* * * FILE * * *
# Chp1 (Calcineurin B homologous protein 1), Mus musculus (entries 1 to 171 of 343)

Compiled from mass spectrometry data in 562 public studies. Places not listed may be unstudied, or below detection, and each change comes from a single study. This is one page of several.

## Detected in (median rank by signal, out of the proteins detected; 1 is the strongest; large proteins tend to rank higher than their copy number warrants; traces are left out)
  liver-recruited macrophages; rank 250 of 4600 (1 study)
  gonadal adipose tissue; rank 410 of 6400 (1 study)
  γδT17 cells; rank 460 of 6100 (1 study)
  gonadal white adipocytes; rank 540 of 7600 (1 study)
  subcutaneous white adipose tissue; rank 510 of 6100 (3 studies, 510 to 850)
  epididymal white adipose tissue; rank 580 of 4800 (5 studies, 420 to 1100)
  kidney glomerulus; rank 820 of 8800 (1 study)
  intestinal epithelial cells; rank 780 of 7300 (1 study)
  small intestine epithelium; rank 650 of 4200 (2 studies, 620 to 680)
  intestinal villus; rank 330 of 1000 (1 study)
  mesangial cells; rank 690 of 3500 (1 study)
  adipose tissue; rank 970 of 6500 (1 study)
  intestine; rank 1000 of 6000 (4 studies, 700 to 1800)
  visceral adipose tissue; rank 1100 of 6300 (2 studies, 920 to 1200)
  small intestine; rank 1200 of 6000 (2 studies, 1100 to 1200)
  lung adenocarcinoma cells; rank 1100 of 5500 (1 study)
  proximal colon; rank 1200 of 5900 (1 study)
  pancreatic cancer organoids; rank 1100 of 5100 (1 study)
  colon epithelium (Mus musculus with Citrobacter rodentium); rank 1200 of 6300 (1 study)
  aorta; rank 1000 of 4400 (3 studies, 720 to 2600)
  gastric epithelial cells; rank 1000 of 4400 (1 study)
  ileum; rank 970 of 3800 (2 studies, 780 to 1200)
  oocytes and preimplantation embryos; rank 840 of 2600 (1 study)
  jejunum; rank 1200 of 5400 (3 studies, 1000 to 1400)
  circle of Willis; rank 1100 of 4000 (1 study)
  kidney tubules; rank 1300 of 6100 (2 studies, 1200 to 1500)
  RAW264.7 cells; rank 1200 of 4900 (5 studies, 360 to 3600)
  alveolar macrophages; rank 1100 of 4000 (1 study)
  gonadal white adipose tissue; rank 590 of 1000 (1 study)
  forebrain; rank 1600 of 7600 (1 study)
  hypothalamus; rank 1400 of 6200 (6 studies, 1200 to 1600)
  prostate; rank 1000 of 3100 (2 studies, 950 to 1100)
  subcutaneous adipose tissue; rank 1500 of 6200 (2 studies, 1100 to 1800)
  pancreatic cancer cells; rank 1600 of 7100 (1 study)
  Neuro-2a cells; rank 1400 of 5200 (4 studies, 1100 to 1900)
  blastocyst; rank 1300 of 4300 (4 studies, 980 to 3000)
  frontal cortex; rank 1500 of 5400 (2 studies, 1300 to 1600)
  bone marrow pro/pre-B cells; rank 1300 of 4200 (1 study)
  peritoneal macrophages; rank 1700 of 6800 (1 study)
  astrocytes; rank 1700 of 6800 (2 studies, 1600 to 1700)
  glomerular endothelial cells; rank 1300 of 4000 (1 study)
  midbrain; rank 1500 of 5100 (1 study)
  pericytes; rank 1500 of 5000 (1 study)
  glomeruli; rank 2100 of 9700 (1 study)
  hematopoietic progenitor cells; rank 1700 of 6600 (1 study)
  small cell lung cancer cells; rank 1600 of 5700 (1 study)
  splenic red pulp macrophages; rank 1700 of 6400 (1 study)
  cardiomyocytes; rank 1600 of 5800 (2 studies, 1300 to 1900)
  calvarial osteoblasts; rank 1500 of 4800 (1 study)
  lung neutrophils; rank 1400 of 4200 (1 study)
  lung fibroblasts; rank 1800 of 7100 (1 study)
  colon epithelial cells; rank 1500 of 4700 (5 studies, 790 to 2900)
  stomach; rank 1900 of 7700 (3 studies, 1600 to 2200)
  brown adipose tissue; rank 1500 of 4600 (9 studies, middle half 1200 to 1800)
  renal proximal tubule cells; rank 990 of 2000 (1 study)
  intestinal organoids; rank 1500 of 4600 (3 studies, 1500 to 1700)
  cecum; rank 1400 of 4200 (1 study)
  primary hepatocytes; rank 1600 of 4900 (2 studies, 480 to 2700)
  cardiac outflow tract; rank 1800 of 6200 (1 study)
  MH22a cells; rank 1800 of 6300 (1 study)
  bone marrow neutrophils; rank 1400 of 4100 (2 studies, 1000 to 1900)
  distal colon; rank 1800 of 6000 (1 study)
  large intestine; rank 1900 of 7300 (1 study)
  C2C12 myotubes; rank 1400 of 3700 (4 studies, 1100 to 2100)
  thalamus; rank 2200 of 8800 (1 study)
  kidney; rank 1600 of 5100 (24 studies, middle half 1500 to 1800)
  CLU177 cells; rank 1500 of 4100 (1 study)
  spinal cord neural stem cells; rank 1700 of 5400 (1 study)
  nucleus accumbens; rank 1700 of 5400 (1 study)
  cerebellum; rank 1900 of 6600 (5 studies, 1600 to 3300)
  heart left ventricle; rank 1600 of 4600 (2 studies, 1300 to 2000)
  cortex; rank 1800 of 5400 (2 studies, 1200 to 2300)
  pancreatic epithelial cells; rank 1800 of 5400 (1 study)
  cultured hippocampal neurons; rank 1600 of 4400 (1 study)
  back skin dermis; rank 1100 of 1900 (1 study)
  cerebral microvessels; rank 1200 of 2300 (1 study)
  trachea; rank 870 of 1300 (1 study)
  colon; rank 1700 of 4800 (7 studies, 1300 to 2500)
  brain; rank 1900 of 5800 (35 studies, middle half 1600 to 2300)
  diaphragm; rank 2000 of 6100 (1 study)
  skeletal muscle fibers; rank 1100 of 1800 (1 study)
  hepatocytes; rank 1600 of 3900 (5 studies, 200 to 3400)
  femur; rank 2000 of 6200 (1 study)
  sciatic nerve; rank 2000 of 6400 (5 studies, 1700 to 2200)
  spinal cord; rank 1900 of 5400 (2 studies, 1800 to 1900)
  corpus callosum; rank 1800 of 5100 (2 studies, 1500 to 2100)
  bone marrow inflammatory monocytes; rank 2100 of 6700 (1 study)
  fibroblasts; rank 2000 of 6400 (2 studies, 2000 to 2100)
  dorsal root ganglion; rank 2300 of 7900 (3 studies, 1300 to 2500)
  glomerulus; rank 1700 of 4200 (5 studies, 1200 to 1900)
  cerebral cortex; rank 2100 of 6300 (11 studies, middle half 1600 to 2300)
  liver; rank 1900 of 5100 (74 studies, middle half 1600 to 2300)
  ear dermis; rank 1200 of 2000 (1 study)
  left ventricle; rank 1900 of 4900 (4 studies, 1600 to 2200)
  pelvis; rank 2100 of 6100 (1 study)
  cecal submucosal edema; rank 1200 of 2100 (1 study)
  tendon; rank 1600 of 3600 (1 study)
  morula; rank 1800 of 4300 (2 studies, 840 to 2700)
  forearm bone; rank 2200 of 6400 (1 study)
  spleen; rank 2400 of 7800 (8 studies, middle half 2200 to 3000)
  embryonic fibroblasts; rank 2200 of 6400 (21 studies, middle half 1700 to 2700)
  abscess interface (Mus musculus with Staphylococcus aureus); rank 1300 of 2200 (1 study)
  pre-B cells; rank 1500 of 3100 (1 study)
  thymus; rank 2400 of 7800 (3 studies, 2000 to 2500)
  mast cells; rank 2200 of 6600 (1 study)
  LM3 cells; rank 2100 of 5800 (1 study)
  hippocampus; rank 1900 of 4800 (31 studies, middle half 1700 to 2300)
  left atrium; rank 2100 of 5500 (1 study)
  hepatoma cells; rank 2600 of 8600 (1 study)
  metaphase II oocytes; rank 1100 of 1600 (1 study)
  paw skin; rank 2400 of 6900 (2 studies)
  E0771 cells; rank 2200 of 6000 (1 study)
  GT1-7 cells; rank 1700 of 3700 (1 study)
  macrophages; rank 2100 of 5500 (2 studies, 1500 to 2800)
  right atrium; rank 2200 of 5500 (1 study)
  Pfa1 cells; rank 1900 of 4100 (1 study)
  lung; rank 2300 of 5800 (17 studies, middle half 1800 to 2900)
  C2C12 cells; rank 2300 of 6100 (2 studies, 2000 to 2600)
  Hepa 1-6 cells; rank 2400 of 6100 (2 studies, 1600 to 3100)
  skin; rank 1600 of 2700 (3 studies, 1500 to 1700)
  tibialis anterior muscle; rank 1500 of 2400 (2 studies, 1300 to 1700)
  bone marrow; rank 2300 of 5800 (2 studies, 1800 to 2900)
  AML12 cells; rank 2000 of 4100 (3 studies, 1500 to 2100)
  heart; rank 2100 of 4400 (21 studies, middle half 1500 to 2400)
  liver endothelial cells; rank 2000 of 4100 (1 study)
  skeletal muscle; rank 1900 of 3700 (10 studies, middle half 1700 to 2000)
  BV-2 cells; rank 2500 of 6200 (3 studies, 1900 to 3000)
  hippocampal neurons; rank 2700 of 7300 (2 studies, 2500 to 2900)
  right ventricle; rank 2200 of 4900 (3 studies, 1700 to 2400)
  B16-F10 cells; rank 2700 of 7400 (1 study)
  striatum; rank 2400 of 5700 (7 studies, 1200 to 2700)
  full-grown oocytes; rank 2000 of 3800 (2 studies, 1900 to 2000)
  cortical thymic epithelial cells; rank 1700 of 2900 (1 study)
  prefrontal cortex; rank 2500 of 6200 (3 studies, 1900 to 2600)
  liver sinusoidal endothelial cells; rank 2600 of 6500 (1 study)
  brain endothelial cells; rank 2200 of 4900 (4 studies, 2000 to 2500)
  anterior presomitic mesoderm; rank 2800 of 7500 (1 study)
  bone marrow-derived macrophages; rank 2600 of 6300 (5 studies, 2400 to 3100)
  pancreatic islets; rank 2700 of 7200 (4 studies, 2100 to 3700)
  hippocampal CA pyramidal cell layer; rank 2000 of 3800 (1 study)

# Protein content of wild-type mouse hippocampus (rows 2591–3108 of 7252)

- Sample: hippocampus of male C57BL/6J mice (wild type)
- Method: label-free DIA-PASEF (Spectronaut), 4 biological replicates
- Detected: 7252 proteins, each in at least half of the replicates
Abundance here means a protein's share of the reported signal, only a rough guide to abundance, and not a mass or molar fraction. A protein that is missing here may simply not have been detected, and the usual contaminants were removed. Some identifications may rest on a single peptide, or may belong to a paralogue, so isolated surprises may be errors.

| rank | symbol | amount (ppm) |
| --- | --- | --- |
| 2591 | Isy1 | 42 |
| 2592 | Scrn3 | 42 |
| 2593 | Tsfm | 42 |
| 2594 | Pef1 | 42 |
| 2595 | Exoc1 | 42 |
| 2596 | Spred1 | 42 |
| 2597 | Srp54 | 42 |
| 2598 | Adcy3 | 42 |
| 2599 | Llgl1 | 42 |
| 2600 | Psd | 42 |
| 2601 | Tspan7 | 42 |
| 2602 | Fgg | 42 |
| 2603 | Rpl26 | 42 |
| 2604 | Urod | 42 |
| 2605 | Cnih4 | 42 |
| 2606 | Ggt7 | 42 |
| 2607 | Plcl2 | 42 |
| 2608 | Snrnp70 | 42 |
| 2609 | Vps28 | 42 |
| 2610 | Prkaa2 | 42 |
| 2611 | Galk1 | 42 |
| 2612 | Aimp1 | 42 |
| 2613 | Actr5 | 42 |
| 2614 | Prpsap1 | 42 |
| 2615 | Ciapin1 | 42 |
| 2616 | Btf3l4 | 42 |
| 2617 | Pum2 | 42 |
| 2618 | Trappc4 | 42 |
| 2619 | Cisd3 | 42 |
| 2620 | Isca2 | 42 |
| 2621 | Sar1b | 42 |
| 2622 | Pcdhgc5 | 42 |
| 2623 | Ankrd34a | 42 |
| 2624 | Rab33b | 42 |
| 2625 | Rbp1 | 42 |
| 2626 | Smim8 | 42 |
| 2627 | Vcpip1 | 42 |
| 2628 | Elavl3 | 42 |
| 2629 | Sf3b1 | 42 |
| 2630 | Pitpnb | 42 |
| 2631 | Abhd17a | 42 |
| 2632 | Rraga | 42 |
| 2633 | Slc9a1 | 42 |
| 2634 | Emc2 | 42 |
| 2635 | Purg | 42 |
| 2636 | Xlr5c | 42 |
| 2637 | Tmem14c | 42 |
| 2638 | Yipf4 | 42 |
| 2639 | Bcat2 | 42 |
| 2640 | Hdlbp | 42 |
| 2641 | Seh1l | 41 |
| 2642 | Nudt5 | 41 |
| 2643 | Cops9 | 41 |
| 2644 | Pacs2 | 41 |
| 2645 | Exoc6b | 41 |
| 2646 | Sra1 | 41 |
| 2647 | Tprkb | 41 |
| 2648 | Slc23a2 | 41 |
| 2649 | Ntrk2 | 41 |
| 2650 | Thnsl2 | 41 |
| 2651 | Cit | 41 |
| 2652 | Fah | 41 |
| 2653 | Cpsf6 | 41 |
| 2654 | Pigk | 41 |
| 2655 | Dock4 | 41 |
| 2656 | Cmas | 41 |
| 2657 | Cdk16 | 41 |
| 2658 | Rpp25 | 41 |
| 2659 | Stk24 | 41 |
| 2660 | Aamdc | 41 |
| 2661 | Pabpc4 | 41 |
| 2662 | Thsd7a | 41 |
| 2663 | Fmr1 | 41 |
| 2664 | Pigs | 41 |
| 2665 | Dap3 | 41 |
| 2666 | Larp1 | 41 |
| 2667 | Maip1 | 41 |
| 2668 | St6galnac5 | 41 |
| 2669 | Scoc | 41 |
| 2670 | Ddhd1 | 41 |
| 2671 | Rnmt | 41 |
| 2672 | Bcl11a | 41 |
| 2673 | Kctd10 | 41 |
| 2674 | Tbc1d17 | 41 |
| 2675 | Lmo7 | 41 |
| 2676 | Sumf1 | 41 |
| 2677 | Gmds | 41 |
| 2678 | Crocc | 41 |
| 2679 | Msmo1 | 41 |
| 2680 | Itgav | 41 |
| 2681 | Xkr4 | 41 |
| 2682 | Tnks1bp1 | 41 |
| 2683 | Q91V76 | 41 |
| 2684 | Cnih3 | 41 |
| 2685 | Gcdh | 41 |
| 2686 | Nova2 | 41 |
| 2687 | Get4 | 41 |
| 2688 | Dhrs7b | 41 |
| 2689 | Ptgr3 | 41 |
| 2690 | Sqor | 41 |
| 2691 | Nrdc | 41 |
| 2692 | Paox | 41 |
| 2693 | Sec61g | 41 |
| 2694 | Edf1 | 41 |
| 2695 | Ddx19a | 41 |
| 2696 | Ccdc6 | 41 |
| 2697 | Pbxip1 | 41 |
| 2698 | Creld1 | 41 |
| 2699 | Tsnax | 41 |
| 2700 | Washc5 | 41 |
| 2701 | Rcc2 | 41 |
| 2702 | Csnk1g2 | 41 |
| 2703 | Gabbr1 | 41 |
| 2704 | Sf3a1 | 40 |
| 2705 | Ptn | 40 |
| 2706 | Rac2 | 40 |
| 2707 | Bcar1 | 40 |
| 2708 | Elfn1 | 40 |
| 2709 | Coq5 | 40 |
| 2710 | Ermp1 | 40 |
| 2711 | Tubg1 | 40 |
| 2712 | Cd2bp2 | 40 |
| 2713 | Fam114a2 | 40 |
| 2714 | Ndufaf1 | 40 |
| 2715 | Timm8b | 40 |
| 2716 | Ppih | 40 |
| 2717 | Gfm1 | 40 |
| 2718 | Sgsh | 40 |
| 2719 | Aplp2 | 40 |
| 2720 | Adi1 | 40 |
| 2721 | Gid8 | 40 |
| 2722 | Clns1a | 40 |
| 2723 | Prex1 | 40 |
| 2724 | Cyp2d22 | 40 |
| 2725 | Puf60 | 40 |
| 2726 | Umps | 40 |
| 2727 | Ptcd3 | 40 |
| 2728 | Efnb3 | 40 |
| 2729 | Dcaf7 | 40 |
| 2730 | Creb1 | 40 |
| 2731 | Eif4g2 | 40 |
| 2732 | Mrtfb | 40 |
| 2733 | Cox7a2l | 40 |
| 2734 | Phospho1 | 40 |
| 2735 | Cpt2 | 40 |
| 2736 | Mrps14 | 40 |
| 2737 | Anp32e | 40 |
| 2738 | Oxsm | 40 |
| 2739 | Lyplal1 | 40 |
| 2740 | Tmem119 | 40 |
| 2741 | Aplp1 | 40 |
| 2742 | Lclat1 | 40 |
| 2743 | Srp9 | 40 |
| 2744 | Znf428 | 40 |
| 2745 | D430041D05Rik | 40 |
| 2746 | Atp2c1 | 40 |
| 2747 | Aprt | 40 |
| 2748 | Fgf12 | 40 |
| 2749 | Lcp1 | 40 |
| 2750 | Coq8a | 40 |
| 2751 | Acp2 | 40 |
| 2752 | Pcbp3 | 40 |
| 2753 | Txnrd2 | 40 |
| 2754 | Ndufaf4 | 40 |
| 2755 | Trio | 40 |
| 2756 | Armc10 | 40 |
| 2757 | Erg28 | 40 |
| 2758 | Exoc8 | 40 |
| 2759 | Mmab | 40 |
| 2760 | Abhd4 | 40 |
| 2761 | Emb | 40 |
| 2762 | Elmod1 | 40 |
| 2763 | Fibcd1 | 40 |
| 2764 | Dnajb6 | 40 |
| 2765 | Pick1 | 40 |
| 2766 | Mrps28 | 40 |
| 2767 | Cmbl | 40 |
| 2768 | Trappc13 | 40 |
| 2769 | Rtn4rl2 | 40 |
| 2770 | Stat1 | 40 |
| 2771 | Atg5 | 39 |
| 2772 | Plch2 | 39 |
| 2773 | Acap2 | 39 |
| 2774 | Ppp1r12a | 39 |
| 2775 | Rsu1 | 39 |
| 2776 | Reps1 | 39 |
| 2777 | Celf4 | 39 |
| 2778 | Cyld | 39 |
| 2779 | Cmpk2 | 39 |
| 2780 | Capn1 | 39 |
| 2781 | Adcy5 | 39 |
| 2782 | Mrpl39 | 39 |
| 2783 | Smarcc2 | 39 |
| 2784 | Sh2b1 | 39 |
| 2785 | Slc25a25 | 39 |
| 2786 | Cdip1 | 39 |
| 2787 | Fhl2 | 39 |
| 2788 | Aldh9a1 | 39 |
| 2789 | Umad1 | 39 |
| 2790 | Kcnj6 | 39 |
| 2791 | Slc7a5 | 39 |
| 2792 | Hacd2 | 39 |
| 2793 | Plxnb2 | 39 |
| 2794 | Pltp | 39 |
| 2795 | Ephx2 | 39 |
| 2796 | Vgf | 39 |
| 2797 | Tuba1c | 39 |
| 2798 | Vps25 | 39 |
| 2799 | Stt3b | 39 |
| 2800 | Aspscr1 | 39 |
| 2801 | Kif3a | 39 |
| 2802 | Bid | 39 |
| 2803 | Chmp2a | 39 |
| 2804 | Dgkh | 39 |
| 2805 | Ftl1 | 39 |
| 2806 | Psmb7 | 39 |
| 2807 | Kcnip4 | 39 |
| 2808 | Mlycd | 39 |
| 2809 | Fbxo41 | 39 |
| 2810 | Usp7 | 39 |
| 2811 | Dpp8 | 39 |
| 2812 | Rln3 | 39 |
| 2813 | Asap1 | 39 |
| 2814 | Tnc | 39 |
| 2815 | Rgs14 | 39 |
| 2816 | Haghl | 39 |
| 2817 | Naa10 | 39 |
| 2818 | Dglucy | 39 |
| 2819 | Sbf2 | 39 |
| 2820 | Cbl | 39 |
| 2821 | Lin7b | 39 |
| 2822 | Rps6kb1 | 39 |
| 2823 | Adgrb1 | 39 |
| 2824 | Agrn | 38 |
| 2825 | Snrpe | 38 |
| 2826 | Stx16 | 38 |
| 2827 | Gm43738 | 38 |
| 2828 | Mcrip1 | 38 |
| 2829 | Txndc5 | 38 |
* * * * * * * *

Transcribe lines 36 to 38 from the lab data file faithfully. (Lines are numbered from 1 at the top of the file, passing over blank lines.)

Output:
  subcutaneous adipose tissue; rank 1500 of 6200 (2 studies, 1100 to 1800)
  pancreatic cancer cells; rank 1600 of 7100 (1 study)
  Neuro-2a cells; rank 1400 of 5200 (4 studies, 1100 to 1900)